What is Daylight Saving Time?
During Daylight Saving Time, clocks are turned forward one hour, effectively moving an hour of daylight from the morning to the evening. Today, approximately 70 countries worldwide utilize Daylight Saving Time, in at least some portion of the country. Japan, India, and China are the only major industrialized countries that do not observe some form of daylight saving. The U.S. started observing it in 1918.
In March, we move the clock forward one hour, losing an hour of sleep.
In November, we move the clock back one hour, regaining that extra hour of sleep.
An easy way to remember it is: Spring forward, Fall back.
Before you go to bed on March 12, be sure to set the clocks forward one hour!
Photo: Mark Lee
Lunar New Year is the most important holiday in China. Tied to the Chinese lunar calendar, the holiday began as a time for feasting and honoring ancestors as well as deities. Lunar New Year celebrations begin on February 1st.
The year 2022 is slated to be the year of the tiger. The tiger is known as the king of all beasts in China and the zodiac is associated with strength and bravery.
Chinese people celebrate Lunar New Year with the traditional greeting, “Kung hei fat choi” Sounds like (gung – hay – fah – choy) in Cantonese!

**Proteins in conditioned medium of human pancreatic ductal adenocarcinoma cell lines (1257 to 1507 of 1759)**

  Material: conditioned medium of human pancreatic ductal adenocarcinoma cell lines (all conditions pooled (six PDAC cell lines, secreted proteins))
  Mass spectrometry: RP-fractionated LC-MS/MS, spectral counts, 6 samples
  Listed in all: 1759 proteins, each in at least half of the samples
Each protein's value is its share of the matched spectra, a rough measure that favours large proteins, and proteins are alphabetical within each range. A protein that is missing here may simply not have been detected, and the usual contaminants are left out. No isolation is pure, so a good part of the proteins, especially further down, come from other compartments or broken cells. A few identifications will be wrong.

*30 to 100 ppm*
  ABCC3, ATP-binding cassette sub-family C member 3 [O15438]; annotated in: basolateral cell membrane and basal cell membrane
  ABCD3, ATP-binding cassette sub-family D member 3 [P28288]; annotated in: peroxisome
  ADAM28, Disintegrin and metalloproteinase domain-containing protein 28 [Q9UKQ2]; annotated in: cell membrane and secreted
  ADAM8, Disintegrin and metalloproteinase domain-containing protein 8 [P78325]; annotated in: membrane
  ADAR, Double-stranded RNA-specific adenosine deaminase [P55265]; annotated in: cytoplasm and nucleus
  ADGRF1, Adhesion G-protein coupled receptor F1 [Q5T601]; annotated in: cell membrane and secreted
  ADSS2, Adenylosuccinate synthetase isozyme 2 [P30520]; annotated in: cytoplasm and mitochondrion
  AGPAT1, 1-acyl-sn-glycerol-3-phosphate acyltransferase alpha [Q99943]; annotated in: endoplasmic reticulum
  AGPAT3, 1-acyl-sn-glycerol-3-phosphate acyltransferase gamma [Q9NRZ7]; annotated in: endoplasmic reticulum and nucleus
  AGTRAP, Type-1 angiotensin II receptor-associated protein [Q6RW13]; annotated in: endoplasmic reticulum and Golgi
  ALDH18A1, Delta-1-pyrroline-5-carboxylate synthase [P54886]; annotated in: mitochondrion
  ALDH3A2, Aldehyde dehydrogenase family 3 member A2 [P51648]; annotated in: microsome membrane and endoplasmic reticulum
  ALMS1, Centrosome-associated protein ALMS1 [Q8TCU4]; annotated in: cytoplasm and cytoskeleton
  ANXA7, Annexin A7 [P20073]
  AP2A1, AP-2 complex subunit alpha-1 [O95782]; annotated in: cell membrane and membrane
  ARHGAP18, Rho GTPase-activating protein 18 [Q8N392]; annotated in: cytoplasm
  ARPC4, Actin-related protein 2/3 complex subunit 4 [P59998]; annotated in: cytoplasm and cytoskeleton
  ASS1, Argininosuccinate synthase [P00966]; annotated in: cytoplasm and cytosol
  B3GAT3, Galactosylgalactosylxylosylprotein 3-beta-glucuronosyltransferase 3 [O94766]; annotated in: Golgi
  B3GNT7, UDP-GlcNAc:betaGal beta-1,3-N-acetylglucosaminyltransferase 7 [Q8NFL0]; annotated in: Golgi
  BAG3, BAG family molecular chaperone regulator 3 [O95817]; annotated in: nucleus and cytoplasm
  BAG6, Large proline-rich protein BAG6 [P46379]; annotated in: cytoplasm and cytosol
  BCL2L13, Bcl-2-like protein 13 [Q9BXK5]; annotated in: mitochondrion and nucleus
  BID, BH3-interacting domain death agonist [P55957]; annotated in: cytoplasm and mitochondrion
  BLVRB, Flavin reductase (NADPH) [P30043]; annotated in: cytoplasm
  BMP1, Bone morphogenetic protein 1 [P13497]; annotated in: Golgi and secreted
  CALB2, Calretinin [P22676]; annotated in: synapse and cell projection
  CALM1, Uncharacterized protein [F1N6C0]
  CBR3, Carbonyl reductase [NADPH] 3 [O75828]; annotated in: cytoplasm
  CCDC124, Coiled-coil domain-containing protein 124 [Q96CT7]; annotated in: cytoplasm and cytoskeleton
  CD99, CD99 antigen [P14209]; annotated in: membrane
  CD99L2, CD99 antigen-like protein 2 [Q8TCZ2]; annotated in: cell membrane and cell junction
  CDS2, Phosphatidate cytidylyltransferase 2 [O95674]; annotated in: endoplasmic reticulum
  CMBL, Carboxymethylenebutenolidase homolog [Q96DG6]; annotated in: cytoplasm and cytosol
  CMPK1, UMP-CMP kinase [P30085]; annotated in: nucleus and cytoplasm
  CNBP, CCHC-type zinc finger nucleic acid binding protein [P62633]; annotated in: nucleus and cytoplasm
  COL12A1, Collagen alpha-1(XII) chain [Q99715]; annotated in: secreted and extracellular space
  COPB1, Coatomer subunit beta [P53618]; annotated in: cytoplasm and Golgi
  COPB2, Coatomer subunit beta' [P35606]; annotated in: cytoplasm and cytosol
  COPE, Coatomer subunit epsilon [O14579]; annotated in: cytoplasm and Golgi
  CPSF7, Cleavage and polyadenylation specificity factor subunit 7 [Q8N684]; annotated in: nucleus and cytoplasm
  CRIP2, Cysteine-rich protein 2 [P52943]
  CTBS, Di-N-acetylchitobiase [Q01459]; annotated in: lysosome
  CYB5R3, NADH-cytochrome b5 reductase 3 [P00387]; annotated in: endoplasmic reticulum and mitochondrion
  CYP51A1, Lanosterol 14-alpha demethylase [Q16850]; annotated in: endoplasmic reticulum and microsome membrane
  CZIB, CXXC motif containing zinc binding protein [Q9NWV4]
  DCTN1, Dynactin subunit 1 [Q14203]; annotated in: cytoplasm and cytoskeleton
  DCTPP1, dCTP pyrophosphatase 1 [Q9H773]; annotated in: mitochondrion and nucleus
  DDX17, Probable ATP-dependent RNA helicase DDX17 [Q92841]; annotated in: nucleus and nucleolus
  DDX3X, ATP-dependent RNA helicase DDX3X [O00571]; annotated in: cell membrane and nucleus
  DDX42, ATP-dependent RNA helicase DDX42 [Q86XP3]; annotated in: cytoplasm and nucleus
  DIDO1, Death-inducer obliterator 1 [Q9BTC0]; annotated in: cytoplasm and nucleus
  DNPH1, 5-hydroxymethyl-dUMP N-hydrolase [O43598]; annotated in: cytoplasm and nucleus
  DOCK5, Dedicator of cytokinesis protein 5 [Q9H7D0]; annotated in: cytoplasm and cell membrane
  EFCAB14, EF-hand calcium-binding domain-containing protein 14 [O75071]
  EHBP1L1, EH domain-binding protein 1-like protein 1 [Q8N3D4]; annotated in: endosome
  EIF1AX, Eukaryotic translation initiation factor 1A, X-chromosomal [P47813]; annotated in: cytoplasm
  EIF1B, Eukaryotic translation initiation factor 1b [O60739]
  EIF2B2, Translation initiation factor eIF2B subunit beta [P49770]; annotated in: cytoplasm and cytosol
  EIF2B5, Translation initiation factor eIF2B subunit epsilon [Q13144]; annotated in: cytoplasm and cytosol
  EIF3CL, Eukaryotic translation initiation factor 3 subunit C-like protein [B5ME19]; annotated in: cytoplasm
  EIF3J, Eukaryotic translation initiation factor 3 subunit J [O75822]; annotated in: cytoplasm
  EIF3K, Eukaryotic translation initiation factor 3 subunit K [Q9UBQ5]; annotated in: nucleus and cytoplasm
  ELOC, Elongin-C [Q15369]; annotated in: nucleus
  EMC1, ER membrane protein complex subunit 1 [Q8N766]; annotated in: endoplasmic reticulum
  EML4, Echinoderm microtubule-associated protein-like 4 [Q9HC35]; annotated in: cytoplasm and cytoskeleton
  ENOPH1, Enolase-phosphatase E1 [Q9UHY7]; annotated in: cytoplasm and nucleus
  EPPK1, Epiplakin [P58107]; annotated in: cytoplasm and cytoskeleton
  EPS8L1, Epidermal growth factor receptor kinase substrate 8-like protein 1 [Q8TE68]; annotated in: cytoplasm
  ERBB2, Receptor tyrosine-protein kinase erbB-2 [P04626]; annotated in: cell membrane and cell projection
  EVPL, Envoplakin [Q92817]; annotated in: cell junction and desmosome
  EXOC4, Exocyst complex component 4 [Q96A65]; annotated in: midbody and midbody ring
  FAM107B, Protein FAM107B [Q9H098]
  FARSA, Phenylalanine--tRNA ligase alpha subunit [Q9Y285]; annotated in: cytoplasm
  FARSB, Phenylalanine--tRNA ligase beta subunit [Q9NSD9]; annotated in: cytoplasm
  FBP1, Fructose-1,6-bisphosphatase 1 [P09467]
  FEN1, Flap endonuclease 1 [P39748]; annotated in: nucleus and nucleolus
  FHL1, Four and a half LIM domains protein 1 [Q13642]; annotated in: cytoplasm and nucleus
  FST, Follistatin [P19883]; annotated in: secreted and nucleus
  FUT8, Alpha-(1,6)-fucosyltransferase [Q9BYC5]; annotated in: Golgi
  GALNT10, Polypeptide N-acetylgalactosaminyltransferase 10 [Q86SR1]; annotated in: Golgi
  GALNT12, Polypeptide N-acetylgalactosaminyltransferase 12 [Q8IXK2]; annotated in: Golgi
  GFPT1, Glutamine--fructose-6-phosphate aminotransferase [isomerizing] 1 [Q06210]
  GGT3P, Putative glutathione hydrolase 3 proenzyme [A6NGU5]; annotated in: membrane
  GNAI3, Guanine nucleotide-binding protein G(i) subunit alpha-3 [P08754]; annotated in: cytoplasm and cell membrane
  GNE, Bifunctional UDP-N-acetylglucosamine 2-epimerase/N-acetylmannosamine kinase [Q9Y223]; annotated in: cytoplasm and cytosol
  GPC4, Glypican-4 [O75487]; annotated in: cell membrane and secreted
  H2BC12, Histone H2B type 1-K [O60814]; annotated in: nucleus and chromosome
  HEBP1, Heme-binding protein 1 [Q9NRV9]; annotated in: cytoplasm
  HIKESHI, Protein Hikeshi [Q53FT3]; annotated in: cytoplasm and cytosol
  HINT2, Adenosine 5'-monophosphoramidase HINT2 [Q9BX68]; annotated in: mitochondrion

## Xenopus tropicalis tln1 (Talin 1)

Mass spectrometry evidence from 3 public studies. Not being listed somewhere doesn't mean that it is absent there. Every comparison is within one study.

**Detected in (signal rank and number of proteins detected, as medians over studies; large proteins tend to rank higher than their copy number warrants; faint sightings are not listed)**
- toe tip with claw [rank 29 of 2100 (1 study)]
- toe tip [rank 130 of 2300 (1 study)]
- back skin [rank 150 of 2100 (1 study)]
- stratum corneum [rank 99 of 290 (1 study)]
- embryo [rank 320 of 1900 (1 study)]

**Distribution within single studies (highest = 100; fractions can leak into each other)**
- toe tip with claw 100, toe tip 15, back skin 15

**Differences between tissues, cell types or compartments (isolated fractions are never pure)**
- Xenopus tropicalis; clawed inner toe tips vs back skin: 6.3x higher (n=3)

Lunar New Year covers a long span, not just one day. Two weeks is the typical time frame. Traditionally this time is used to celebrate with family and friends. It’s important to start the new year with a clean home. Red envelopes are handed out to others, typically children or young people, containing Lucky Money. Foods are important in the celebration and have meaning. Long noodle dishes, for instance, represent longevity or long life, while dumplings represent wealth. Interestingly, fortune cookies are not authentic Chinese treats, though enjoyable and fun, you can read more about their unique history here.
You can read more about Lunar New Year here.
Crafts, recipes, activities, and games related to Lunar New Year can be found on the APIA Winter Pinterest board. Try some of these great ideas!
Arts & Crafts:
Kids in the Kitchen:
Virtual Field Trips can be a great way for kids to learn and have new experiences. Here are a couple of virtual field trips that fit this theme:
Videos – Online you can find many examples of celebrations. Please review the content for appropriateness for your own host kids before watching with the children.
Webcams – You can do a google search for Lunar New Year celebrations with webcams. Here is a popular one for the upcoming season:
Books – Check out your local library or bookseller for books to order / reserve and pick up /read online:
Post Courtesy of Cynthia Chan (Au Pair in America)
Photo: Jimmie Quick